Yoona – I’m laughing but with a little lump of dread in my stomach too. We are taking our 6-month old twins and our two-year old to Arizona on Saturday. So we have not one but two lap children, and we can’t all sit in one row together. It’s not allowed, because there are only 4 oxygen masks in a row, and 3 passengers plus 2 lap children is too many. I already feel bad for the poor person who is going to get sandwiched between me and two kids on one side and my husband and the other baby on the other. By the way, you didn’t even mention getting through security, which is one of my least favorite parts of air travel with kids. People see us coming with our toddler and our double stroller and they switch lines. Good luck to you.

    December 22, 2011
    • Emily, any time I am dwelling on how bad I have it, I will now officially think about you. I can’t even comprehend flying with twins AND a two year old. Surely you can be forgiven if you leash Campbell to you?? Best of luck on Saturday!

      December 23, 2011
  14. Mandy #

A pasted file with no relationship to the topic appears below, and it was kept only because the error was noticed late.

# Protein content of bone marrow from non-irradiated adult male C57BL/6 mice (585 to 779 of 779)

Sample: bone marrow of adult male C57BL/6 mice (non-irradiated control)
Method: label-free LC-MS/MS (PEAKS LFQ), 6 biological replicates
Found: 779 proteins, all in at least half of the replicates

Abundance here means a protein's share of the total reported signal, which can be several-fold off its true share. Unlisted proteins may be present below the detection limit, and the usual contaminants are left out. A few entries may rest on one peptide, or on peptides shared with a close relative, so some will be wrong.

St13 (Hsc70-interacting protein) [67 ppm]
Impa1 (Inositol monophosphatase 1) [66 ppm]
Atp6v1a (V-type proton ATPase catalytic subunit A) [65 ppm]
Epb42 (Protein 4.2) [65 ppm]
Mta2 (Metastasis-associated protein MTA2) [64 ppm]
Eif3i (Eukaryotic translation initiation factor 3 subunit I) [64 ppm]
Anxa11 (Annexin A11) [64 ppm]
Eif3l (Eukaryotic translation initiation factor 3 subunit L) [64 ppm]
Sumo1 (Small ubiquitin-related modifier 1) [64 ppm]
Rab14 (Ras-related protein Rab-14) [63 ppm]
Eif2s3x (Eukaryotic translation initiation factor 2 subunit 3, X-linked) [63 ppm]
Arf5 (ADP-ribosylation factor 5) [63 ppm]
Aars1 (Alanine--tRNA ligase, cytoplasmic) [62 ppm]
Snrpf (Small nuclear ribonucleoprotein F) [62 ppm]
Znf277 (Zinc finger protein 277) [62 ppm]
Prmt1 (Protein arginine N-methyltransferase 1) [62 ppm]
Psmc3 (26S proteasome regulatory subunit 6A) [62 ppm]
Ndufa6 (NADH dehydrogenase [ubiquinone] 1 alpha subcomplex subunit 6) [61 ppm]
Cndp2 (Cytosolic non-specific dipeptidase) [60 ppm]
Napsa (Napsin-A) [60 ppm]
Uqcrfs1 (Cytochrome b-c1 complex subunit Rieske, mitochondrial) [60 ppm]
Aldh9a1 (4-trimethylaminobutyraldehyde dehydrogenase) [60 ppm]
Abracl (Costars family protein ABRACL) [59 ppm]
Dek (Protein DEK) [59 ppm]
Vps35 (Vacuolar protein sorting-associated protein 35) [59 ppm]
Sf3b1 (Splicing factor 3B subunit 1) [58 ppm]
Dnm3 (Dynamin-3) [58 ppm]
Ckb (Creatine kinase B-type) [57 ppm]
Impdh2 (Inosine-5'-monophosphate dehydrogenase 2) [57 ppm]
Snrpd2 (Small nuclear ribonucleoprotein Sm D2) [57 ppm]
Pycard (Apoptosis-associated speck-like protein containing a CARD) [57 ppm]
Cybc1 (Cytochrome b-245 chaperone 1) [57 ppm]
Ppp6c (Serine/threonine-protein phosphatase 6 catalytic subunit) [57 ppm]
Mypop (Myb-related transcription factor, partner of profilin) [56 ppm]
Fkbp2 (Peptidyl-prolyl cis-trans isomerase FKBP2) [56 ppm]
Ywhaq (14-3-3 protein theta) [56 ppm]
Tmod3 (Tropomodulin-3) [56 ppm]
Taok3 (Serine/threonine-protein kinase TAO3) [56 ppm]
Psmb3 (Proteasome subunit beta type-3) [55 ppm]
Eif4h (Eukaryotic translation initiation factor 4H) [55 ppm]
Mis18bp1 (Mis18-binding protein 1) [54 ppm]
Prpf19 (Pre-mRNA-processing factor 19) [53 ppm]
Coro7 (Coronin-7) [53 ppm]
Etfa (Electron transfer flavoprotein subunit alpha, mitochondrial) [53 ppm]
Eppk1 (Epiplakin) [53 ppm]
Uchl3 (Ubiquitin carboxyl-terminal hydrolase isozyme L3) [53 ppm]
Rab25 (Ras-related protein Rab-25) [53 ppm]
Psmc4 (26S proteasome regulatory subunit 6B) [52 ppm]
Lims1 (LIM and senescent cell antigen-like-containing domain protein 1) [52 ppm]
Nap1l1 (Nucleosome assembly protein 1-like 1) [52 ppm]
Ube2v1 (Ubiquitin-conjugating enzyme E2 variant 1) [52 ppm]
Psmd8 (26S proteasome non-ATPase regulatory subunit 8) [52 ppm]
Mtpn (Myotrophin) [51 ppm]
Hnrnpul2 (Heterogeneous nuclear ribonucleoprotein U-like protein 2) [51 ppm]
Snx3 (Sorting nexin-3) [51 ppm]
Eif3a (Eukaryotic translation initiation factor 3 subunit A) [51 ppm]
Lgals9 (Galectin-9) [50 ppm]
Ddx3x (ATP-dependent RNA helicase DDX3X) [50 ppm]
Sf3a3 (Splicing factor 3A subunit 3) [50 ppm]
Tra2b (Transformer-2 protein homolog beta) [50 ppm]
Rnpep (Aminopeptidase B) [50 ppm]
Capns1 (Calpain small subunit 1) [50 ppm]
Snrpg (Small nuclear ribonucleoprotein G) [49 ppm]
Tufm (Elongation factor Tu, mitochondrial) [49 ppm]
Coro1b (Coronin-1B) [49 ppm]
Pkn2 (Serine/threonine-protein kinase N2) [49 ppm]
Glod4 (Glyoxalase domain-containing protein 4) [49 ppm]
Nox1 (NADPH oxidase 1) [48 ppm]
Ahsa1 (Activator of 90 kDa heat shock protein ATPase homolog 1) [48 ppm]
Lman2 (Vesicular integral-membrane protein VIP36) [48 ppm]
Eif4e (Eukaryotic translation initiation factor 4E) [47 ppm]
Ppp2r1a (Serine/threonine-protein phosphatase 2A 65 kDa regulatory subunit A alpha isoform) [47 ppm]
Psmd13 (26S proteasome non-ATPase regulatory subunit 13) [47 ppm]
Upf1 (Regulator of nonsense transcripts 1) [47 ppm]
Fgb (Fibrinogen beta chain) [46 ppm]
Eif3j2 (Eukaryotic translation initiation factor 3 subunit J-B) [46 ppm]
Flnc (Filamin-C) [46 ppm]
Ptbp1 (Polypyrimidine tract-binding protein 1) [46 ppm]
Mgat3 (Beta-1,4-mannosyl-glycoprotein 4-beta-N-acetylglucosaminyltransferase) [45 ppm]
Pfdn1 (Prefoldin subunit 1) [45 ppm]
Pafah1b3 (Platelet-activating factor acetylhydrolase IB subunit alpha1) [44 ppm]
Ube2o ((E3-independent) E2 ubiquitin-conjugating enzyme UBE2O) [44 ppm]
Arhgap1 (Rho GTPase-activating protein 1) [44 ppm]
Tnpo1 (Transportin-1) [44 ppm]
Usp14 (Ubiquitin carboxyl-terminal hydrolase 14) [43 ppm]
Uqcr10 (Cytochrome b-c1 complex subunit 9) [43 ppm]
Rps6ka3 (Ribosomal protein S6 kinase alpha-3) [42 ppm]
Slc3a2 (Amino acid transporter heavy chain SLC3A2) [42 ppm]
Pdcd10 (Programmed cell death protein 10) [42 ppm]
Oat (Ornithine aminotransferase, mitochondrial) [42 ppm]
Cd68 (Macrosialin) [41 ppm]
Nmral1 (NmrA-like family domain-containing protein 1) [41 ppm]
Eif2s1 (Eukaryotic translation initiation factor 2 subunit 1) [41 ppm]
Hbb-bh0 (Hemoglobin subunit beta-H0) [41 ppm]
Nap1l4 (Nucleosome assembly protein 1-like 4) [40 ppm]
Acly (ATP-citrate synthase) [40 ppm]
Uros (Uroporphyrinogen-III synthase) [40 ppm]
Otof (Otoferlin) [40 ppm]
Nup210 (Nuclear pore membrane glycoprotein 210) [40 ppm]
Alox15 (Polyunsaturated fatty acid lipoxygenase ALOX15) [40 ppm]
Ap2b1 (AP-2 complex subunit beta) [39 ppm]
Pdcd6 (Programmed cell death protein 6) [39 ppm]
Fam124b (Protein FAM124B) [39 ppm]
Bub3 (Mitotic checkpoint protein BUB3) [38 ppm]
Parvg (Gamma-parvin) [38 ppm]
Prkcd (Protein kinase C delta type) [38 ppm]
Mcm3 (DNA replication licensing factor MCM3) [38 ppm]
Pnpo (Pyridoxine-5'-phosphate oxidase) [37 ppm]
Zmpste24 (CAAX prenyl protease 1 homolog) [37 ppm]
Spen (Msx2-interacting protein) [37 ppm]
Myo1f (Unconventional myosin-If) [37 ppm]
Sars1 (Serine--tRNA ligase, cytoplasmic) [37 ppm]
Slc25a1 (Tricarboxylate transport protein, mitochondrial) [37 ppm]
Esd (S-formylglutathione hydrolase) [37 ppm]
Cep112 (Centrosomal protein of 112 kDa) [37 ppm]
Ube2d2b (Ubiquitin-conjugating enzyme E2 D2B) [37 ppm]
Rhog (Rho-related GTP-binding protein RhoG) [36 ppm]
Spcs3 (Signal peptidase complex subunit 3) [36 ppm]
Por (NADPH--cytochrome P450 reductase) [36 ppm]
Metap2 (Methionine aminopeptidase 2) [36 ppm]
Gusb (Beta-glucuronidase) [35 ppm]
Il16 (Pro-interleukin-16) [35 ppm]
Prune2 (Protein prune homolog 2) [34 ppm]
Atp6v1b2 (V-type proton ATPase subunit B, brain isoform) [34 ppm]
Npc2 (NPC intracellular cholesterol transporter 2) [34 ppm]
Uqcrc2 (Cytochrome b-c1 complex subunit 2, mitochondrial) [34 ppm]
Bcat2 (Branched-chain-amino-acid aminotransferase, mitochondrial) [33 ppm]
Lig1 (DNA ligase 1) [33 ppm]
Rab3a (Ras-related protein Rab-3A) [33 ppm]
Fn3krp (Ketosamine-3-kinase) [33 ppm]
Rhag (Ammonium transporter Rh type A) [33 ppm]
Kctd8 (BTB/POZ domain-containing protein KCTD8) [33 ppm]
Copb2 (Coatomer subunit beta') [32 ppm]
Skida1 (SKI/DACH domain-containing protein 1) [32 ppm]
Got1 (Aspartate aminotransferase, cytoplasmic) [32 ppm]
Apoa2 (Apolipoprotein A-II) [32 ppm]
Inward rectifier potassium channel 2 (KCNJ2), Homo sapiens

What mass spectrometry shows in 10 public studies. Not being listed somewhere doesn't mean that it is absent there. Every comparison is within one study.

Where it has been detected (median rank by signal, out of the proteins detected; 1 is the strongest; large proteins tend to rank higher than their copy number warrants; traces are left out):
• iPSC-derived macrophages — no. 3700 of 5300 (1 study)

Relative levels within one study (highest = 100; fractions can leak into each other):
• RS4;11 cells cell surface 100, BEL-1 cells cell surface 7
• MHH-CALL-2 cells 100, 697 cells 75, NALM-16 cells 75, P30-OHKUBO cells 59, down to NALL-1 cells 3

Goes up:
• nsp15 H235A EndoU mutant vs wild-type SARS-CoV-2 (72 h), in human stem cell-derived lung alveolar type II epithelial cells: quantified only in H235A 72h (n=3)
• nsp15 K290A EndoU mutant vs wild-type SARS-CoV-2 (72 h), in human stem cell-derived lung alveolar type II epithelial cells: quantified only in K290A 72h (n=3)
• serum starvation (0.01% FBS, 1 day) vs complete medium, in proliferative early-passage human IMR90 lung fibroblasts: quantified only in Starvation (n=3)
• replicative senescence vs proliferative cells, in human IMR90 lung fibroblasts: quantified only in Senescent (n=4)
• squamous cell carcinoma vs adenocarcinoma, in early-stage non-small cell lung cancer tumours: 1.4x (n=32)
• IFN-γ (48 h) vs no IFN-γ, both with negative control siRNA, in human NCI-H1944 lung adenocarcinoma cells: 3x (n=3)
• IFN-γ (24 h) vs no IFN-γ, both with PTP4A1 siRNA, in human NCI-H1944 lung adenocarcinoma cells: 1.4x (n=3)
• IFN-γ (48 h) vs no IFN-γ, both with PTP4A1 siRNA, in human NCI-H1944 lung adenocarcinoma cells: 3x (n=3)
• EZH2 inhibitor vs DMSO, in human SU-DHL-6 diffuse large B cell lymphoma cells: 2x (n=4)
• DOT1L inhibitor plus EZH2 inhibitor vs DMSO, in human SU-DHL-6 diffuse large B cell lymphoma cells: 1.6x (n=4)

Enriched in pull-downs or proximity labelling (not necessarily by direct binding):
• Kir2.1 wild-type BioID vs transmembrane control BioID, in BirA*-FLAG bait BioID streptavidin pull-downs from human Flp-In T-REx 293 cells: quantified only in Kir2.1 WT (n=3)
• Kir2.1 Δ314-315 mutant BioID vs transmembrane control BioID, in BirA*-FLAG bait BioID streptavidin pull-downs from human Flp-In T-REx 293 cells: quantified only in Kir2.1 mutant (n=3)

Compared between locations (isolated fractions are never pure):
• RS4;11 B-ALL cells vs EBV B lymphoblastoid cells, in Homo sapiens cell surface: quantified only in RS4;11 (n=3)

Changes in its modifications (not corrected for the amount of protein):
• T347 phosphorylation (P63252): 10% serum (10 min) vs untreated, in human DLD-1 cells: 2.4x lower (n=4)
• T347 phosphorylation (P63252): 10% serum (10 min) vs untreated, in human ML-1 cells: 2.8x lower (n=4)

That brings back some vivid memories! I can tell you that it will get better. But for now, liberal use of the credit card to buy your neighbors drinks is another good strategy. Good luck!!

    December 22, 2011
    • Mandy that’s a pretty damn classy strategy. I will try it.

      December 23, 2011
  15. So true. This is why we go an adults only trip every spring. A friend commented, Amsterdam is such a long flight. To which I replied, “absolutely, a long flight by myself with movies, books and wine – BLISS.” The only thing I can say with traveling with kids is make sure you book the whole row (rather than two and two), so you don’t have passenger sitting next to you as well as in front, be liberal with movies, and carry something chewy like gummy bears for ascent/descent. Someone once told us they offer ear plugs to those seated around them – no one ever took them up on it, but it provided some humor and goodwill. GOOD LUCK!